Four more things we worked on in 2022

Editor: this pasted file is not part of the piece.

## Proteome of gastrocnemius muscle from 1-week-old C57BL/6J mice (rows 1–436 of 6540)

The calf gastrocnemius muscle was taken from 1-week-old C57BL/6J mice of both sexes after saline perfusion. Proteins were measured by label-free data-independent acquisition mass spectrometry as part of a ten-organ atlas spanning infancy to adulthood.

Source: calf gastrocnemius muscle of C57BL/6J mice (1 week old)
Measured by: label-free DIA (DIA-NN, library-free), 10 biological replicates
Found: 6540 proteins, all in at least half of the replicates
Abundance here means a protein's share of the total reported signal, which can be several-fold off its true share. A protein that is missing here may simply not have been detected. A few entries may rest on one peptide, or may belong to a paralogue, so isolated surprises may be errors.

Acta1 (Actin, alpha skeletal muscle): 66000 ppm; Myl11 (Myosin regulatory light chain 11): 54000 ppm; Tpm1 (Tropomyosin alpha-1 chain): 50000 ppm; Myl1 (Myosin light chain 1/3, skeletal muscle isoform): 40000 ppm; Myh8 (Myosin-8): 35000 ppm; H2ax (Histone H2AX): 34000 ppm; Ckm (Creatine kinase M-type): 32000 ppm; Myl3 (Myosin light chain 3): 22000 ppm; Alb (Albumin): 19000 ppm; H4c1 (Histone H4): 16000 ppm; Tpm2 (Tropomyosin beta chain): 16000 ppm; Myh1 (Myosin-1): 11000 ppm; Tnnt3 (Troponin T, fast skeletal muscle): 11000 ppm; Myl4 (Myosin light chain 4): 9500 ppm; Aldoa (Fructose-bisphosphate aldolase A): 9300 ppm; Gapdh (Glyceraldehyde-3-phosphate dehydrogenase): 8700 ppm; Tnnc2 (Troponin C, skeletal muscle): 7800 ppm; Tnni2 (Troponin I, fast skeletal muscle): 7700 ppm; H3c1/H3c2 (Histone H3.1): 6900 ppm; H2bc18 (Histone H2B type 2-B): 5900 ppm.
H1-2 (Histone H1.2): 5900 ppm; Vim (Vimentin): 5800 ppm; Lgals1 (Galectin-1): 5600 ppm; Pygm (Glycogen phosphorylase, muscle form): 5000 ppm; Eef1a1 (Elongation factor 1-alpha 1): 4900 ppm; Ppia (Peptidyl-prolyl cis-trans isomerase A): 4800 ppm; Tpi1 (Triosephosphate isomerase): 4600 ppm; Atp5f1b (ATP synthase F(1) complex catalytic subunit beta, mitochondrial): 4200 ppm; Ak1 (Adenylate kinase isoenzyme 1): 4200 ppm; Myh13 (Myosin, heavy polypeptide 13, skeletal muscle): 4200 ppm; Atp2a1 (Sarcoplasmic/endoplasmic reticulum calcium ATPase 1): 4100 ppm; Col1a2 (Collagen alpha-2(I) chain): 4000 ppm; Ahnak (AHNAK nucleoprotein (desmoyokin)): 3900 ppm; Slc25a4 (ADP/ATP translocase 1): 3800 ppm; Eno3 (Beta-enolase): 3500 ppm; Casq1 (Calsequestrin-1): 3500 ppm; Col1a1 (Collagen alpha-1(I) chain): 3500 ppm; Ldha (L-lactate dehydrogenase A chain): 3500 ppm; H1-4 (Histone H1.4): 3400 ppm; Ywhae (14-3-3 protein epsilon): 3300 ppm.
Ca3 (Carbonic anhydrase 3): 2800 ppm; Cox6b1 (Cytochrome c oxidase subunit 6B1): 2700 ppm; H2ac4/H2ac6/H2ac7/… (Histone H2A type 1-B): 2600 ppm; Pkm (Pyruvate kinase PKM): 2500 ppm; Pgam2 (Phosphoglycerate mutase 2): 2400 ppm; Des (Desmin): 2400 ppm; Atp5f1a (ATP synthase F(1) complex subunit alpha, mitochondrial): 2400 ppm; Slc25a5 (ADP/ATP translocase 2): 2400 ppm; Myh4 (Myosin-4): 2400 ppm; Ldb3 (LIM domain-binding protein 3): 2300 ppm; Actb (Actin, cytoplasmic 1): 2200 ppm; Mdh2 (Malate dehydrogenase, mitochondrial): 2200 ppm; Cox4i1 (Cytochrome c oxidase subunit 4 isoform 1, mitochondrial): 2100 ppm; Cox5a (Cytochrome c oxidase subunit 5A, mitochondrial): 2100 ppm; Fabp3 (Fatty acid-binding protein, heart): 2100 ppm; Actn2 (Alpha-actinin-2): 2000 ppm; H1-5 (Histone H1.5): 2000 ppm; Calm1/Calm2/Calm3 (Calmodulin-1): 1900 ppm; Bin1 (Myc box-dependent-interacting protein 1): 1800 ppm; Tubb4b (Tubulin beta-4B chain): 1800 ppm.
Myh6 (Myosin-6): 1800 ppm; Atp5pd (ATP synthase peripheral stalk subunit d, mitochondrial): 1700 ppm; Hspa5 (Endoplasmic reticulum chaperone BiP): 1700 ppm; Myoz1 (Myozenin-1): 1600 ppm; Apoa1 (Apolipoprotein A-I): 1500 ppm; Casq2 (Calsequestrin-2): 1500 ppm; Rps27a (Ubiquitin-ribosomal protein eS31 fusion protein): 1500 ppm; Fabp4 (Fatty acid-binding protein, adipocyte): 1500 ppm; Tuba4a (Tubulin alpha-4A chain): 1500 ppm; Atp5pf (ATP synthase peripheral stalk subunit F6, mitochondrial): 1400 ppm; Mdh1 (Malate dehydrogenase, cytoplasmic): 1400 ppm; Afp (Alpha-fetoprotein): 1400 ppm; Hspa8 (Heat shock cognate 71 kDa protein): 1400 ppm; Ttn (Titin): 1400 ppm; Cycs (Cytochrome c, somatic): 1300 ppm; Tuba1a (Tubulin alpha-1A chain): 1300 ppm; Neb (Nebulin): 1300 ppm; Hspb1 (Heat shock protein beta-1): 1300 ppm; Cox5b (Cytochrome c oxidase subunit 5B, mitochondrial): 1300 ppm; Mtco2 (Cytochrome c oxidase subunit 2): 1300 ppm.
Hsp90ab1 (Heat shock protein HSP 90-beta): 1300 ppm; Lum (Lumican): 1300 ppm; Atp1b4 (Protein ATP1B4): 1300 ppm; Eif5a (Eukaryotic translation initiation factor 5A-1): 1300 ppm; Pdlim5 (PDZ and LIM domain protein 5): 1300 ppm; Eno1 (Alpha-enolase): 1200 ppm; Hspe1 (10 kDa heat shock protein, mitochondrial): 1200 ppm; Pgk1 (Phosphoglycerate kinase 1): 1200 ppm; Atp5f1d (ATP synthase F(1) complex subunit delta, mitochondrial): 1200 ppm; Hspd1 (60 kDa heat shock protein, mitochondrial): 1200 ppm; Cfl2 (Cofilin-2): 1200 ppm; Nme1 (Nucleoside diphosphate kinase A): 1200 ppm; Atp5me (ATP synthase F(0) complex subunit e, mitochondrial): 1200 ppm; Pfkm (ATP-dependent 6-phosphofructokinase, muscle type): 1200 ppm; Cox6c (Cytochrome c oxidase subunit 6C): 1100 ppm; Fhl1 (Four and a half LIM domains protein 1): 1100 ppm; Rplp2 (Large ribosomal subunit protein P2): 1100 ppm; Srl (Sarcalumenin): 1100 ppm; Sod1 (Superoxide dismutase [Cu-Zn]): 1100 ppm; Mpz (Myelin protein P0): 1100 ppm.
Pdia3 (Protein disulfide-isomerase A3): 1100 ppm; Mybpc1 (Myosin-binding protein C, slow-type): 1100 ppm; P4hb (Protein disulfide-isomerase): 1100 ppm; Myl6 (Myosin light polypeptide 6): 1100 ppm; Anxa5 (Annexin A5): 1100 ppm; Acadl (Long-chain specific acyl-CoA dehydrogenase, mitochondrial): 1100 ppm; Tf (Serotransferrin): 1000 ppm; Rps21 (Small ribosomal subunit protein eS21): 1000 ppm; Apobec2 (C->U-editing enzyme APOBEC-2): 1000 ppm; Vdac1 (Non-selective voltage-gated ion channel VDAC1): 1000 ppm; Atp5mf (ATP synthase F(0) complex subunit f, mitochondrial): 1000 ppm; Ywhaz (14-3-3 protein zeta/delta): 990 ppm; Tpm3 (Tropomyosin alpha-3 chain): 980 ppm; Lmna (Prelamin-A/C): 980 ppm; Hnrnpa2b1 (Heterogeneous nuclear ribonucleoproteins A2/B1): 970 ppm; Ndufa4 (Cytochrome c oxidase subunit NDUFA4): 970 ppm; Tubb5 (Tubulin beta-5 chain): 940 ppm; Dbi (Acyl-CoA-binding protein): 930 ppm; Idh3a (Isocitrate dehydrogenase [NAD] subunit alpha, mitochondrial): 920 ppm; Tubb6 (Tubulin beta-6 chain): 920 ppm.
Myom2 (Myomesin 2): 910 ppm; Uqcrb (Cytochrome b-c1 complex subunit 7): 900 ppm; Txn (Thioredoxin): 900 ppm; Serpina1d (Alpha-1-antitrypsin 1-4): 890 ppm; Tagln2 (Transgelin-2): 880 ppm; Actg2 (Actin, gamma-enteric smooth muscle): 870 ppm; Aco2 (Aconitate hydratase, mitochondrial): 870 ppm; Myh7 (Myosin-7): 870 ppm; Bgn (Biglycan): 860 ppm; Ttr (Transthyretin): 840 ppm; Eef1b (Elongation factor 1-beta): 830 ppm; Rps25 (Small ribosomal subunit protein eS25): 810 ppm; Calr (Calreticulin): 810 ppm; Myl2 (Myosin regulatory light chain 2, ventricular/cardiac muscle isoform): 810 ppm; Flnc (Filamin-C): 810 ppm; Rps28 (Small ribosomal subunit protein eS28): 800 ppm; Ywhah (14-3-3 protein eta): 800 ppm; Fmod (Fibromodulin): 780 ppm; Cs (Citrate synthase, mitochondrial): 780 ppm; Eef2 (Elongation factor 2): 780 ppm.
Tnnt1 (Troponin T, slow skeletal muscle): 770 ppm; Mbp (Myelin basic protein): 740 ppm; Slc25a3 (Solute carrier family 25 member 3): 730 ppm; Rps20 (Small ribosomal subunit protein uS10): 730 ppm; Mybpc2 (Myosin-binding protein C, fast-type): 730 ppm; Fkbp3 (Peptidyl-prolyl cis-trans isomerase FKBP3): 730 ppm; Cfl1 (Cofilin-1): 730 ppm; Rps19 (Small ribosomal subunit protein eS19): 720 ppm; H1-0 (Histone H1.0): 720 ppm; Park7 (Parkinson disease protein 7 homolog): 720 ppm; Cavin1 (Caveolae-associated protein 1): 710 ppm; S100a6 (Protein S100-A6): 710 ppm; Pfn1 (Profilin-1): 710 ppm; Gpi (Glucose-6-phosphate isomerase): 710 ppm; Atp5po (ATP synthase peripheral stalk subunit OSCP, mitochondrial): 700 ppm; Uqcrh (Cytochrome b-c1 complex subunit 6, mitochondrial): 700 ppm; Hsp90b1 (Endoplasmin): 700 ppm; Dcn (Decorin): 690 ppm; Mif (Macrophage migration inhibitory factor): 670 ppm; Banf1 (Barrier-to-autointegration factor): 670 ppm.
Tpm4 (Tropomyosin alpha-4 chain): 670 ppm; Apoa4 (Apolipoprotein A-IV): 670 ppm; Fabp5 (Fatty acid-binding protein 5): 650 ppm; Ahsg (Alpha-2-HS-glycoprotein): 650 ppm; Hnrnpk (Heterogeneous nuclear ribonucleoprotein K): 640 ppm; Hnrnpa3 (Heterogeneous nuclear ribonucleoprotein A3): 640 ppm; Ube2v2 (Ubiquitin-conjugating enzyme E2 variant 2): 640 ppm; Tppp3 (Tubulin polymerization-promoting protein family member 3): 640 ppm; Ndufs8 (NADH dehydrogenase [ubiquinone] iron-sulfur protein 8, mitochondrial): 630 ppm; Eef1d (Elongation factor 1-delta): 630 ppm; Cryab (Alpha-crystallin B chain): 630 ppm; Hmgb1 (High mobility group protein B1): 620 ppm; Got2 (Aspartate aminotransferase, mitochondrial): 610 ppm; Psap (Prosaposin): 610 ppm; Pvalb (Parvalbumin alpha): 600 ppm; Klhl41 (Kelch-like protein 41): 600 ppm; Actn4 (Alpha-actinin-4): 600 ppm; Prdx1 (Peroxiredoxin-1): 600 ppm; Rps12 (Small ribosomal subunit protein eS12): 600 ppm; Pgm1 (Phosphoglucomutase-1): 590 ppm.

We’re grateful to you for reading this blog / newsletter. It’s made our book project much more rewarding. We had a busy 2022. Here are links to things we worked on but didn’t cover here.1. The reproducibility crisis in ML-based science. AI hype isn’t limited to commercial products. Researchers hype their results just as much. This has led to overoptimism about ML in many scientific fields including medicine and political science. Over the summer, we organized an online workshop on the topic. Over a thousand people registered and the YouTube livestream has been watched over 5,000 times. The talk videos, slides, and an annotated reading list are available on the workshop website. The event was covered by Nature News. Sayash gave an overview of our work on this topic in a talk at the Lawrence Livermore National Lab.We have been leading an effort to create a set of guidelines and a checklist to help researchers make their ML-based research reproducible. Please reach out if you’re interested in a draft version.2. The dangers of flawed AI. One type of AI is particularly ethically worrisome: making decisions about people based on a prediction about what they might do in the future. Examples include criminal risk prediction and some hiring algorithms. In a new working paper titled Against Predictive Optimization, we (along with Angelina Wang and Solon Barocas) challenge the legitimacy of these algorithms. Please reach out if you’re interested in a copy of the paper.Arvind coauthored a book on fairness and machine learning….Four more things we worked on in 2022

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